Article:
Many people are confused about the difference between a living will and a healthcare power of attorney. A living will specifies life prolonging treatments you do or do not want in the event you either suffer from a terminal illness or are in a permanent vegetative state. It does not become effective unless you are incapacitated and, generally, requires certification by your doctor, and another doctor, that you are either suffering from a terminal illness or have been rendered permanently unconscious. So if you suffer a heart attack, for instance, but do not have a terminal illness or are not in a permanent state of unconsciousness, a living will does not have any effect. You would still be resuscitated, even if you had a living will indicating that you don't want life prolonging procedures. A living will is only used when your ultimate recovery is hopeless.
For situations where you are incapacitated and unable to speak for yourself, but your condition is not dire enough to make your living will effective, you should have a health care power of attorney or health care proxy. A health care power of attorney is a legal document that gives someone else the authority to make health care decisions for you in the event you are incapacitated. The person you designate to make these decisions on your behalf will do so based upon what you would want, so of course you must be sure to talk with them in great detail about your wishes.
Another way to think about a living will. We sometimes refer to a living will as a Love Letter. What do we mean by that? By making your health care wishes known and clearly describing them to your family, you not only ensure your desires will be carried out, you also spare your loved ones the trauma of having to make a critical medical decision on their own. Even though your ultimate recovery may be hopeless, making critical medical decisions can lead to infighting and permanently damage relationships between family members; stressful battles between hospital staff and family; and haunt your loved ones with guilt for years to come.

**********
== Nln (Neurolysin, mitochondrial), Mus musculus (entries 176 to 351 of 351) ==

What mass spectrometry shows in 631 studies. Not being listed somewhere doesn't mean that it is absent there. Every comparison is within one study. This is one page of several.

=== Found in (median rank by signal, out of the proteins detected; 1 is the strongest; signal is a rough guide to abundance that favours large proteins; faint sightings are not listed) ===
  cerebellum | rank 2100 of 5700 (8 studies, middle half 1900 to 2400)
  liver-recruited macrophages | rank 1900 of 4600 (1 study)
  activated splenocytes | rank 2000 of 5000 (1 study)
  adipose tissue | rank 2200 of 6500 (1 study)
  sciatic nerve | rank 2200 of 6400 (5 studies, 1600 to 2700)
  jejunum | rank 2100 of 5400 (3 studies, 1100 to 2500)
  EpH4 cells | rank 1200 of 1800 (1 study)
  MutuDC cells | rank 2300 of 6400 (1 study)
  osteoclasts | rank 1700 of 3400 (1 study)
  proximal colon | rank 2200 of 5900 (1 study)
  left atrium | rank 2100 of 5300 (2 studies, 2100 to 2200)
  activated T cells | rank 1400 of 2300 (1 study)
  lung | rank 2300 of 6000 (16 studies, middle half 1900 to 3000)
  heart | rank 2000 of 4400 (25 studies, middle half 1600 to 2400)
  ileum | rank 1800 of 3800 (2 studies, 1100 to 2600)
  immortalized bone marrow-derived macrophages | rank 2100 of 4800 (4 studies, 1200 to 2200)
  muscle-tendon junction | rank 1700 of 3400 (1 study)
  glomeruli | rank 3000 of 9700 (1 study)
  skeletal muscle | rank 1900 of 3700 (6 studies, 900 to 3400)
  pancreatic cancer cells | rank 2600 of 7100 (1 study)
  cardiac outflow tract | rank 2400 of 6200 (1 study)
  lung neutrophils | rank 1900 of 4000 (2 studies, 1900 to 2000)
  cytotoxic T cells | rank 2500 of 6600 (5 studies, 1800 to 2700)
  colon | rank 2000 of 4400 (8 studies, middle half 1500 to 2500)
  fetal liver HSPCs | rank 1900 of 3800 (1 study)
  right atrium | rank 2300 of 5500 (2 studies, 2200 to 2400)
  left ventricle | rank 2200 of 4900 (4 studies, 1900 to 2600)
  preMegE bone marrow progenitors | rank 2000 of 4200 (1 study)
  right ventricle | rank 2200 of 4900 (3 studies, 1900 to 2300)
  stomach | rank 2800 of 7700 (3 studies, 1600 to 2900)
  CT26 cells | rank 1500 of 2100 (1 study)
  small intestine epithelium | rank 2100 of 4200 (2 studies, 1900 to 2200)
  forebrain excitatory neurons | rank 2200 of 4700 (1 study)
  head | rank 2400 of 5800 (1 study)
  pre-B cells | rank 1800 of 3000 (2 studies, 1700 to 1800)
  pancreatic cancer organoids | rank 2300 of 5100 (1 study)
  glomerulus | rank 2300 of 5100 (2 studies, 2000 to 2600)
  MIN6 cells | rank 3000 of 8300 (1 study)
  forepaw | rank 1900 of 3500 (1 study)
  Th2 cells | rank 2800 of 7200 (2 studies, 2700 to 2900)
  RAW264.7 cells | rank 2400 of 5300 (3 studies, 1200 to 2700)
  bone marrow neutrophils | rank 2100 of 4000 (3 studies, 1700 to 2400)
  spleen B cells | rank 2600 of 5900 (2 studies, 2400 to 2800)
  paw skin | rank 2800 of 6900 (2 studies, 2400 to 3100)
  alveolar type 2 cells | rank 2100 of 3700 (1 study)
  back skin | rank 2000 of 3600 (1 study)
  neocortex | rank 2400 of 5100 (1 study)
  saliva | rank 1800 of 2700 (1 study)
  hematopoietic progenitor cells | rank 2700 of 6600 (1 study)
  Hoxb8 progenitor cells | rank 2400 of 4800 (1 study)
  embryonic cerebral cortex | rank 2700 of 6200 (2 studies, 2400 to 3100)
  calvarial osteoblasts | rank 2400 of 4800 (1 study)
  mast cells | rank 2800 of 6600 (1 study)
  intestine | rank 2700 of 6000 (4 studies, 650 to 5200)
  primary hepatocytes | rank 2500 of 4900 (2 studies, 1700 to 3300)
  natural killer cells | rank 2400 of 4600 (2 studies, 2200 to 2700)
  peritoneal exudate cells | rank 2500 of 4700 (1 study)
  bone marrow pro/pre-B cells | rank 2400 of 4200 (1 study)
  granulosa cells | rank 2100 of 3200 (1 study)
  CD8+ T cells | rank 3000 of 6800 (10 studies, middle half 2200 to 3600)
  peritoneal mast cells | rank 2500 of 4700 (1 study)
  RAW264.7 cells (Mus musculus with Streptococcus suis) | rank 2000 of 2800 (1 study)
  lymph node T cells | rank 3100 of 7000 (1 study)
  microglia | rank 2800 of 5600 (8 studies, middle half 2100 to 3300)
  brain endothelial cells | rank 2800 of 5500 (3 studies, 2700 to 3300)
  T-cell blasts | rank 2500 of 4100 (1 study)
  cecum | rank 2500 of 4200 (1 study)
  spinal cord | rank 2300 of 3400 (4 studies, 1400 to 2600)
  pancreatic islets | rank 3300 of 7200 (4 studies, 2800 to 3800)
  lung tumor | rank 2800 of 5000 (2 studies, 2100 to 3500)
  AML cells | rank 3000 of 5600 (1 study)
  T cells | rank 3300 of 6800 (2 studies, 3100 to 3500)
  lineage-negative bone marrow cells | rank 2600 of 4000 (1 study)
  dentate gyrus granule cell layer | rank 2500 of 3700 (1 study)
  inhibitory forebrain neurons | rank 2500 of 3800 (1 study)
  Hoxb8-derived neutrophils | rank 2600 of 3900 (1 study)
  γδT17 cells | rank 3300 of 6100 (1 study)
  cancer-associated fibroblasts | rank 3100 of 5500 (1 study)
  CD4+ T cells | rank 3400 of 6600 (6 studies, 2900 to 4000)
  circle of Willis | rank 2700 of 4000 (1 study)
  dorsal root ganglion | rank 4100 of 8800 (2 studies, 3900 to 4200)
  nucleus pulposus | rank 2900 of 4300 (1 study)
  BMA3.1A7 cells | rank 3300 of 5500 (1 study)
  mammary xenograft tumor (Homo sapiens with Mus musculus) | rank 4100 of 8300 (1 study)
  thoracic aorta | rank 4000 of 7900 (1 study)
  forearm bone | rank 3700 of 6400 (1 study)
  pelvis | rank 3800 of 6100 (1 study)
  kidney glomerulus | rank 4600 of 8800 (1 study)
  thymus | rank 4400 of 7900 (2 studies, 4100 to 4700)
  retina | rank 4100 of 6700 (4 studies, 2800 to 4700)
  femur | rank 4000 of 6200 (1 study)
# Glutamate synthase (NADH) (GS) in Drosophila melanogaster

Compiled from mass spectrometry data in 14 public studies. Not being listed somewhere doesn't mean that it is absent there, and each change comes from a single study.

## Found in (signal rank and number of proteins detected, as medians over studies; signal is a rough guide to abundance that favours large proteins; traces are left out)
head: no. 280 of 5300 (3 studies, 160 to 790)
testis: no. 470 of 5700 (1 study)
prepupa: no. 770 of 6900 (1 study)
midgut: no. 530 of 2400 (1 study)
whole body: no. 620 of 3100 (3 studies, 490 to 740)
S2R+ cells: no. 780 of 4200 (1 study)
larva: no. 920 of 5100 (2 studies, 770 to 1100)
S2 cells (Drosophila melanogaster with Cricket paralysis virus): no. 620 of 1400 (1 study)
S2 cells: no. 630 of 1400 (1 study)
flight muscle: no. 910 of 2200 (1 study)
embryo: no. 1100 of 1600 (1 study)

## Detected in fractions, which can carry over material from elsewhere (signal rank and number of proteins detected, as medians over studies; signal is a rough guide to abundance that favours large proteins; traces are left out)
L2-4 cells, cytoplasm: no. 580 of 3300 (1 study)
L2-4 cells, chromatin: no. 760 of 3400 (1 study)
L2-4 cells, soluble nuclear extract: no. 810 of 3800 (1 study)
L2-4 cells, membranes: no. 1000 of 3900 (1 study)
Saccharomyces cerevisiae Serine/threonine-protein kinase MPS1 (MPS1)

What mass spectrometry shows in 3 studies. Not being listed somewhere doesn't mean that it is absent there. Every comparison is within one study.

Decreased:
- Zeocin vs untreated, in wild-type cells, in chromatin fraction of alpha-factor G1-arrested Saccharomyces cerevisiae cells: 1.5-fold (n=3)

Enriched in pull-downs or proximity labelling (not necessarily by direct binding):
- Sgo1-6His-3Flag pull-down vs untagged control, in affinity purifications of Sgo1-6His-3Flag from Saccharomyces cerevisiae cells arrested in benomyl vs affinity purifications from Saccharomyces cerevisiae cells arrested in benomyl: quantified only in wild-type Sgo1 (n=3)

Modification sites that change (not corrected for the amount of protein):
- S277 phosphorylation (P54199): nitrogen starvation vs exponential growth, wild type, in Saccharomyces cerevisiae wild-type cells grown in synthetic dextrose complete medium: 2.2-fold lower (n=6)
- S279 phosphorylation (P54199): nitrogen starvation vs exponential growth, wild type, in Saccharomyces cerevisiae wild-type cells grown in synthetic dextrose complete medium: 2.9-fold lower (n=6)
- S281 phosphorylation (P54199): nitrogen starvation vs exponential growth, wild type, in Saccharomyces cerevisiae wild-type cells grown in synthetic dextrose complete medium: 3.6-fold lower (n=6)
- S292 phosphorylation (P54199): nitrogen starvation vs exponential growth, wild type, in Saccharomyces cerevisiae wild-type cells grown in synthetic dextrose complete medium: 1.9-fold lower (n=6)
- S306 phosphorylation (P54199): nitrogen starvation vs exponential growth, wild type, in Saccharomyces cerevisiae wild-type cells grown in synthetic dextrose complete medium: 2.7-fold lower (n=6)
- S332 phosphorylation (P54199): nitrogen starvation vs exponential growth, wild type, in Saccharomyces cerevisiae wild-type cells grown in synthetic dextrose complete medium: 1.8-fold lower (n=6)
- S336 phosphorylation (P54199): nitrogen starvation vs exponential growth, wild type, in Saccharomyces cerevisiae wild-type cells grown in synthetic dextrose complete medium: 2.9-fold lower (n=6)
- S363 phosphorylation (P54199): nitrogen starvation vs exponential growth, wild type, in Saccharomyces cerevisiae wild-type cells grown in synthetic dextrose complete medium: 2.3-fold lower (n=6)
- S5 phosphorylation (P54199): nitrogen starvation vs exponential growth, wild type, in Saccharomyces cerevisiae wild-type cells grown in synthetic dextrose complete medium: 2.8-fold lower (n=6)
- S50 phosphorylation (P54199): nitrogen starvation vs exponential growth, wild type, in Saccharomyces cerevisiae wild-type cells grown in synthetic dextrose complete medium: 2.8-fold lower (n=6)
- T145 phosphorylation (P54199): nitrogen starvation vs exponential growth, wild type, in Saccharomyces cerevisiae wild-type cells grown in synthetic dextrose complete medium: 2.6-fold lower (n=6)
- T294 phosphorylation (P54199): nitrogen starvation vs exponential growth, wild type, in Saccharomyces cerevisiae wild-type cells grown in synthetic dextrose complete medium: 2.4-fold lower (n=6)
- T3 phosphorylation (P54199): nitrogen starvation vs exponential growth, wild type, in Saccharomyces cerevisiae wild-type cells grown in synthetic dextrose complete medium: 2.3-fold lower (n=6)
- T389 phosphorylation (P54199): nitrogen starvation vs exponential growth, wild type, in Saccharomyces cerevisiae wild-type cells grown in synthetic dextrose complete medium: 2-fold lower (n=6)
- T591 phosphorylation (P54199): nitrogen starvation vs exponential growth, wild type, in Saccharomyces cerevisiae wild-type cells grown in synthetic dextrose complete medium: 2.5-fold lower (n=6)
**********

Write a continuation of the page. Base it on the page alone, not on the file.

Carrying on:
In effect, a living will is a final, thoughtful expression of love for your family and your hopes for their emotional well-being in the future. Of course, a living will can’t do any good unless your physician and loved ones know about it. This may be a very difficult conversation to have, especially with your family, but letting them know what you want, and why, truly lessens their burden and helps them come to terms with your desires in advance and with minimal stress. We have the experience and understanding to counsel you on the best ways to begin such a conversation, and then, design an effective living will capable of ensuring your wishes are carried out and protecting your family emotionally.